Symbolism In A Doll's House By Henrik Ibsen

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‘A Doll’s House’ is a play written by Henrik Ibsen; a Norwegian playwright. It was originally written in Danish although later translated into various other languages one of them being English. The play deals with marriage norms in the 19th century and is a problem play. The play majorly focuses on the subject of decay and deterioration of the institution of marriage that is the central metaphor of the play. The play revolves around this metaphor through the experiences concerning the two major characters of the play – Nora, and her husband Torvald. An extremely important tool helping the author to explore upon this metaphor is the use of symbols. Ibsen has utilized symbolism effectively, for the most part, to depict the central metaphor of decay; the symbols aiding to the process being the Christmas tree, the hiding of the macaroons, Nora’s fancy dress costume and the Tarantella.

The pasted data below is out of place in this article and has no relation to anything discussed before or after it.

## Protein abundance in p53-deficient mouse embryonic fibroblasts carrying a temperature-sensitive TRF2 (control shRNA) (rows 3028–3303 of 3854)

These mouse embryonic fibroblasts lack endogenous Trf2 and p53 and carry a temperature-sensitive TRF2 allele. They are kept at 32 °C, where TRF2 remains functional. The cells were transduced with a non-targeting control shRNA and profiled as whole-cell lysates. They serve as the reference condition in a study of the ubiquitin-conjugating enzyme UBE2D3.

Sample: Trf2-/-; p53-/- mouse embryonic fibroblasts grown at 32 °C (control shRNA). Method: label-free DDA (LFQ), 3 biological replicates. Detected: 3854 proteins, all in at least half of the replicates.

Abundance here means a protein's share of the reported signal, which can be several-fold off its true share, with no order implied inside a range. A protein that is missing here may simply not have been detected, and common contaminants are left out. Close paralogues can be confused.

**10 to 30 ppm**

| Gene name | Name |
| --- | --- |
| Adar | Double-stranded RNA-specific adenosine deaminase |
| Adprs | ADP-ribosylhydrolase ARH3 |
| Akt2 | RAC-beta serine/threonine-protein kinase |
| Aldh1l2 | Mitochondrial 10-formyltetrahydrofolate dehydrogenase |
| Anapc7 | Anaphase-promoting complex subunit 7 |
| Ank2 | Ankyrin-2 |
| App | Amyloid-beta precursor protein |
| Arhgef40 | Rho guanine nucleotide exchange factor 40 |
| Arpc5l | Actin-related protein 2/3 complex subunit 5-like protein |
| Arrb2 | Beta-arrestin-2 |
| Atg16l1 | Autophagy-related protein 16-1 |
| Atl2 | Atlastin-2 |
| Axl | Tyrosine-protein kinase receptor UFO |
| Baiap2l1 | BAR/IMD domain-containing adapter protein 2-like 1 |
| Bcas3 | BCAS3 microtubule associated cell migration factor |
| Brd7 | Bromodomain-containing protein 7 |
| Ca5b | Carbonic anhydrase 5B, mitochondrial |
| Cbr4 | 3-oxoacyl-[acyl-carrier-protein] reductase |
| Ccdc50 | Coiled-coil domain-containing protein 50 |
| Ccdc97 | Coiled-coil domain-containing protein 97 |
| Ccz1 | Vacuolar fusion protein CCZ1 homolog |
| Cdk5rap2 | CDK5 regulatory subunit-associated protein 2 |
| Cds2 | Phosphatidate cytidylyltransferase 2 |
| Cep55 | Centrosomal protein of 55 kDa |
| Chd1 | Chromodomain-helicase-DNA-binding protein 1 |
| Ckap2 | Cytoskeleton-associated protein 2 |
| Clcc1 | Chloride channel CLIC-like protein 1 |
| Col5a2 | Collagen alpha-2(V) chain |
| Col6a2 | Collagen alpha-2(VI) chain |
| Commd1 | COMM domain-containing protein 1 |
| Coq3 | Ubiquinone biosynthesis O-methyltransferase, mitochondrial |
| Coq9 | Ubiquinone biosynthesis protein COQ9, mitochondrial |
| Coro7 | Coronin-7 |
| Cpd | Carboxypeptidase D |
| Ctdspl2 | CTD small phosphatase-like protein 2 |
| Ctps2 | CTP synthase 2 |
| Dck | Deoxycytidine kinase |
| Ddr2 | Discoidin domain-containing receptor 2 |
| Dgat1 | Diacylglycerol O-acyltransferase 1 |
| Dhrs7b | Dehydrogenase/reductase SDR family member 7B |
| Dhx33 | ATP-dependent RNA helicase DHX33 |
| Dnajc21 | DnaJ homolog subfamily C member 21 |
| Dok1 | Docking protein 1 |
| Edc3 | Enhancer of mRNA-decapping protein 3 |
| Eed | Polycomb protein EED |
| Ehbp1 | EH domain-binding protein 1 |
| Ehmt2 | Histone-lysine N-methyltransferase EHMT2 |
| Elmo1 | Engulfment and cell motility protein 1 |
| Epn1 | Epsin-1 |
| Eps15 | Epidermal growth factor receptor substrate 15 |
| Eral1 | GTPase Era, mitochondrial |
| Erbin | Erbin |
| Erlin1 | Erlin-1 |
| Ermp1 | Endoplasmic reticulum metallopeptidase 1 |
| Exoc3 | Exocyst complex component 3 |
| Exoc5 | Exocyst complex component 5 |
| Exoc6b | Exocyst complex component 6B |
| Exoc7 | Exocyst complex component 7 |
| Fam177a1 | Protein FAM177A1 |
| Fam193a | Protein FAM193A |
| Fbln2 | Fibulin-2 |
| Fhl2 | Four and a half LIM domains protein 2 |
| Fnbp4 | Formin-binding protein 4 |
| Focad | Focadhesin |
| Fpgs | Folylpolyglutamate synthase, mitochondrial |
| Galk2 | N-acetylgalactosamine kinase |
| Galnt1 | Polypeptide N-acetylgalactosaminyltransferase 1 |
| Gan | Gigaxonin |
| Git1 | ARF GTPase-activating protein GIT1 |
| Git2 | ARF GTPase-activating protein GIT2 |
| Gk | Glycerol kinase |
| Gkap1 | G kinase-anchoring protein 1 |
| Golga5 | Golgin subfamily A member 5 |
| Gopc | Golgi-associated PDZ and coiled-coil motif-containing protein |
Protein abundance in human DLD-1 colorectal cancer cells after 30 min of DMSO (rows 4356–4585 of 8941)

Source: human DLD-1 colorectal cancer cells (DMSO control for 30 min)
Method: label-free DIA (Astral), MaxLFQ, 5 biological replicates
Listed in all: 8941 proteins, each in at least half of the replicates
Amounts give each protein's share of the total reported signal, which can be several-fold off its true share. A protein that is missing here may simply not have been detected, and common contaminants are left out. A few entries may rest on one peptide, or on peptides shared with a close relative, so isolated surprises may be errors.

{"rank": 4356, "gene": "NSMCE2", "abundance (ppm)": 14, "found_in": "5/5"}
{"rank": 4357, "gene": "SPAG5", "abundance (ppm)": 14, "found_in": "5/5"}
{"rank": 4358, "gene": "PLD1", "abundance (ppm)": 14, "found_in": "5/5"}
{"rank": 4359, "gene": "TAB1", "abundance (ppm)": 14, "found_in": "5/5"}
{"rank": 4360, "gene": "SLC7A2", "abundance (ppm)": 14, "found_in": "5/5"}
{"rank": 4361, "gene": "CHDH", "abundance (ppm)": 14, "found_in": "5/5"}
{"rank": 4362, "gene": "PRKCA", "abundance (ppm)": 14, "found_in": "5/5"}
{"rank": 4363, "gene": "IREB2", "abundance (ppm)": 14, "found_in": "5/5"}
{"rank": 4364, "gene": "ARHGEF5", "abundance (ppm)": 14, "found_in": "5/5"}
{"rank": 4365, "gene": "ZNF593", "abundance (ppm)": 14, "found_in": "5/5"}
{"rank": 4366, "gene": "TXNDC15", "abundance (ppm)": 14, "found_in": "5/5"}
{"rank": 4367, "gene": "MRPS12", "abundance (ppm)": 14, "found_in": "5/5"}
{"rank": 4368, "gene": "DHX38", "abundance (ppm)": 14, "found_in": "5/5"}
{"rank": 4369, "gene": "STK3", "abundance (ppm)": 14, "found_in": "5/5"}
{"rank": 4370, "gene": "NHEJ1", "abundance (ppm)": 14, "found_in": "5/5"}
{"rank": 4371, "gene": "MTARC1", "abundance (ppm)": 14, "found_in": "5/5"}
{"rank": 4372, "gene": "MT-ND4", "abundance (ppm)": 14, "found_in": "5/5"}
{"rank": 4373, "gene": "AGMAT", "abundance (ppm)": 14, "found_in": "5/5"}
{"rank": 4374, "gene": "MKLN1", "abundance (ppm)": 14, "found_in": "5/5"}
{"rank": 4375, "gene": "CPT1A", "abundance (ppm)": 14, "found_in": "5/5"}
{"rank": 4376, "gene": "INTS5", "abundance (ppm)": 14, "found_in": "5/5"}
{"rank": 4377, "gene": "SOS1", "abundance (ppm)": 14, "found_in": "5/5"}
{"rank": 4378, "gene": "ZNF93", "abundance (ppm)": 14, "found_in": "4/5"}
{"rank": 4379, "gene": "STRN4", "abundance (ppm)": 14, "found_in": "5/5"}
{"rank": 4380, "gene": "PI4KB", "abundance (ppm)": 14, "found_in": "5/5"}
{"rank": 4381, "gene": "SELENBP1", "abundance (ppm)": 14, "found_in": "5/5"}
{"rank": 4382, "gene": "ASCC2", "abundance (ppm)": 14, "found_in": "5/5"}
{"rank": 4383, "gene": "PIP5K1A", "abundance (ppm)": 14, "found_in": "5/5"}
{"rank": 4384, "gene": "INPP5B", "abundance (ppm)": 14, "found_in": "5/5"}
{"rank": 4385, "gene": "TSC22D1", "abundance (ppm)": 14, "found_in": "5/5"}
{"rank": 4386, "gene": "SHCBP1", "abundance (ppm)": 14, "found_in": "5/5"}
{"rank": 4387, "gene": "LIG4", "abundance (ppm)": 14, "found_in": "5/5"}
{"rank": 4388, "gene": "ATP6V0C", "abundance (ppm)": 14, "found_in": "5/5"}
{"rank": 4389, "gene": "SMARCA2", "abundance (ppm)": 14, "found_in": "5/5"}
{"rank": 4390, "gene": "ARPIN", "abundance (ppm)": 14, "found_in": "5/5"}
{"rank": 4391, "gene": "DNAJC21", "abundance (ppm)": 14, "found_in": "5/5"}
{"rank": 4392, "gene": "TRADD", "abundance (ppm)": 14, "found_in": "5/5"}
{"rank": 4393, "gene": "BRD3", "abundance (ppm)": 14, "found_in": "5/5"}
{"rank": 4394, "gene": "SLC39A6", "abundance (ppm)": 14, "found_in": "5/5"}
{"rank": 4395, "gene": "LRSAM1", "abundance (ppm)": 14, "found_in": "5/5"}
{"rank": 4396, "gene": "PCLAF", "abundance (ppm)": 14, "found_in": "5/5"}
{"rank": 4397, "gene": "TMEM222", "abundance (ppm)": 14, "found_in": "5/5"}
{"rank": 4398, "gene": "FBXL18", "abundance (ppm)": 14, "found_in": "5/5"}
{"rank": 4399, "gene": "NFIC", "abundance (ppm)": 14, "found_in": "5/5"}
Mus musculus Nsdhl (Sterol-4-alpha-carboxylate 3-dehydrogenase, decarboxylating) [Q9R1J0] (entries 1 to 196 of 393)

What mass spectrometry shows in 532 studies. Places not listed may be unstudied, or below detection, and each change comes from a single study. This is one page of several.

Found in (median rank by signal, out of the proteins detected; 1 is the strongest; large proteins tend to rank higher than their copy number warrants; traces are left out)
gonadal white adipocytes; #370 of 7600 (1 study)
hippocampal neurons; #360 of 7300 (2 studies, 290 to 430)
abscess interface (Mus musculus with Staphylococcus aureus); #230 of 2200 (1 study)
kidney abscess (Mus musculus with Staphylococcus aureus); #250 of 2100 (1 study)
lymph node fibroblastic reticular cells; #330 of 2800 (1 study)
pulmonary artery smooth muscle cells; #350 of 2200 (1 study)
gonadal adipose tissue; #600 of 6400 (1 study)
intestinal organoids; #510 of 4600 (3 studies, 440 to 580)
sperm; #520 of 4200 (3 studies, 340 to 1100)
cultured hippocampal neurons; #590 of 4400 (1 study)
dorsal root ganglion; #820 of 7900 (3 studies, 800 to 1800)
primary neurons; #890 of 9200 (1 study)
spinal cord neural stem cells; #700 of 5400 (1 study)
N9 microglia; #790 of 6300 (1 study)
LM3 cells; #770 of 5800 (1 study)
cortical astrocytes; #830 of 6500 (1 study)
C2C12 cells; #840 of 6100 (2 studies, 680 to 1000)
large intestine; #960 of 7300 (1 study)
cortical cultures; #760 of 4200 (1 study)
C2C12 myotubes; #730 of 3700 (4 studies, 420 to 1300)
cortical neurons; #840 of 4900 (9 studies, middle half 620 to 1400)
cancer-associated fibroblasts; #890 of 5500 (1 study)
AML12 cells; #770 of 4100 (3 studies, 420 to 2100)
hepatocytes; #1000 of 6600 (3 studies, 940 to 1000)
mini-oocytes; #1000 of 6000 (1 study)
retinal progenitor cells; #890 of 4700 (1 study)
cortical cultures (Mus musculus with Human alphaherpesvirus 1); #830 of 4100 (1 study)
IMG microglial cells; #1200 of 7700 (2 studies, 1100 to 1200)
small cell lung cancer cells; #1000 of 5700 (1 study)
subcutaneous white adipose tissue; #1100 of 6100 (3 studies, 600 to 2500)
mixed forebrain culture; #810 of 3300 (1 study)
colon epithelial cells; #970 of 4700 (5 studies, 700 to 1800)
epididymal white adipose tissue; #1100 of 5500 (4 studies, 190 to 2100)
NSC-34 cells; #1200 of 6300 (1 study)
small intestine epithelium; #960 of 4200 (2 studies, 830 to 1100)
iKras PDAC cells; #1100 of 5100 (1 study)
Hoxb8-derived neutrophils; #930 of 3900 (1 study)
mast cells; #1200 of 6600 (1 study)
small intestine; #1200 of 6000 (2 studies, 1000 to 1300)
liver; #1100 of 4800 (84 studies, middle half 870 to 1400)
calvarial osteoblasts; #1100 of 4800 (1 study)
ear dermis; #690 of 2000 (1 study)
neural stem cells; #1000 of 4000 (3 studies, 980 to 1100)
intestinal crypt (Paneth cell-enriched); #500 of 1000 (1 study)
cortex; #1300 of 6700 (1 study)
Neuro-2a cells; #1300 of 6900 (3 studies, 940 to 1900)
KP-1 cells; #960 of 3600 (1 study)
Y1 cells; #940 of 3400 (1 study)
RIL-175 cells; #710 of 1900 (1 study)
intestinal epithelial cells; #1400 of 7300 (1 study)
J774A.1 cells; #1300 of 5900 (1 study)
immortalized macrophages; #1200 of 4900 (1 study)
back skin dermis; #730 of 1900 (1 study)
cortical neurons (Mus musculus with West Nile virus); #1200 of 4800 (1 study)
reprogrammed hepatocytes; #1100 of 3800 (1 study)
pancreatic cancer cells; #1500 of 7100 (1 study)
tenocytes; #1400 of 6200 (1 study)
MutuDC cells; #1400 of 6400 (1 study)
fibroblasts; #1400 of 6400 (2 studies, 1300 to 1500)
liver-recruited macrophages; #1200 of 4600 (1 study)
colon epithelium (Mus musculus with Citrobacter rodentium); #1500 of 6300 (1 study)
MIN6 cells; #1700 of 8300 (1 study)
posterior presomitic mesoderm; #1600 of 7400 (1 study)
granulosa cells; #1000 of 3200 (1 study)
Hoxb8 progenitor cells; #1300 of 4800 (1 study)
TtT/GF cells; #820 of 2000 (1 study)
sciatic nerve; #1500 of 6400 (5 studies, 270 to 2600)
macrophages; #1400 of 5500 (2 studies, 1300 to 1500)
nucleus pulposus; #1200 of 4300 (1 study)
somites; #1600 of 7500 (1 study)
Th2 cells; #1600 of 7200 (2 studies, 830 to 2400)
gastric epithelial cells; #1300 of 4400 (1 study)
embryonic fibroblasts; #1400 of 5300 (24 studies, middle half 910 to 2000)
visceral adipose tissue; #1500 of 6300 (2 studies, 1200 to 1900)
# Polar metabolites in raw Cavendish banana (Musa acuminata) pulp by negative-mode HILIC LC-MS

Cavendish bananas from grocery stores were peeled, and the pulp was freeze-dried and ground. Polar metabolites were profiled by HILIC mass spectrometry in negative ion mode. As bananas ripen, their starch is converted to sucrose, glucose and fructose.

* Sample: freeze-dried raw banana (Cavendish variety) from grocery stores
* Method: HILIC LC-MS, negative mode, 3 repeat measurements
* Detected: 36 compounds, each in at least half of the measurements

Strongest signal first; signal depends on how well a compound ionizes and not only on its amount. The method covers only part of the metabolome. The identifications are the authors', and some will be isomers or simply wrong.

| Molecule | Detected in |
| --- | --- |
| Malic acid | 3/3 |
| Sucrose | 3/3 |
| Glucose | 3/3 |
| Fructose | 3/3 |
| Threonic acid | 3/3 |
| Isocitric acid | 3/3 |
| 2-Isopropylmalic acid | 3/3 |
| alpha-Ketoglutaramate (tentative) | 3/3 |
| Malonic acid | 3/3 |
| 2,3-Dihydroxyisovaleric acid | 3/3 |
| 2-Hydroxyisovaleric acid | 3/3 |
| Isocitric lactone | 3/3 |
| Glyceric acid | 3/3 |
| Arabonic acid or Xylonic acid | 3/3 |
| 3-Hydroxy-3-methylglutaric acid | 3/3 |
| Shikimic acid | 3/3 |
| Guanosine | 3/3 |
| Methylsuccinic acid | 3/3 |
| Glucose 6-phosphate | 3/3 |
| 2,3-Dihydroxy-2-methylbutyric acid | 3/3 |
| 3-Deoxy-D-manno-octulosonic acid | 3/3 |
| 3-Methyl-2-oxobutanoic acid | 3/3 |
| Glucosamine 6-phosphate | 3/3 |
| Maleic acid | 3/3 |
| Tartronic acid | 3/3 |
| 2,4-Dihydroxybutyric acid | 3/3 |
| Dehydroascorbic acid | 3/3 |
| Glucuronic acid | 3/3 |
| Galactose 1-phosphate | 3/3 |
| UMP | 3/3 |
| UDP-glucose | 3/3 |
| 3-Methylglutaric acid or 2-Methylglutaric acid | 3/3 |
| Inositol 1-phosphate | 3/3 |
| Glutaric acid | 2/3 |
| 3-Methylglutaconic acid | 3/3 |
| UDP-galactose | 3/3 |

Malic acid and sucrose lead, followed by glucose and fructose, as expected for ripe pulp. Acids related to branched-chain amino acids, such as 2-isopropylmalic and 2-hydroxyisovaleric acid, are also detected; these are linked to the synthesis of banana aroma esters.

The play begins with Nora bringing in the Christmas tree to the Helmer’s house. Christmas is supposed to be a time of festivities, joy, and especially, familial bonding. But in the context of this play, the idea of Christmas is turned completely on its head – it becomes a time of deceit, ill feelings, and a symbol that represents the distancing of the family. Christmas Day becomes anti-climactic in nature – whereas decoration of the Christmas tree is usually a group task, Nora insists upon decorating it by her, after it has been kept hidden from the rest of the household. This hiding of the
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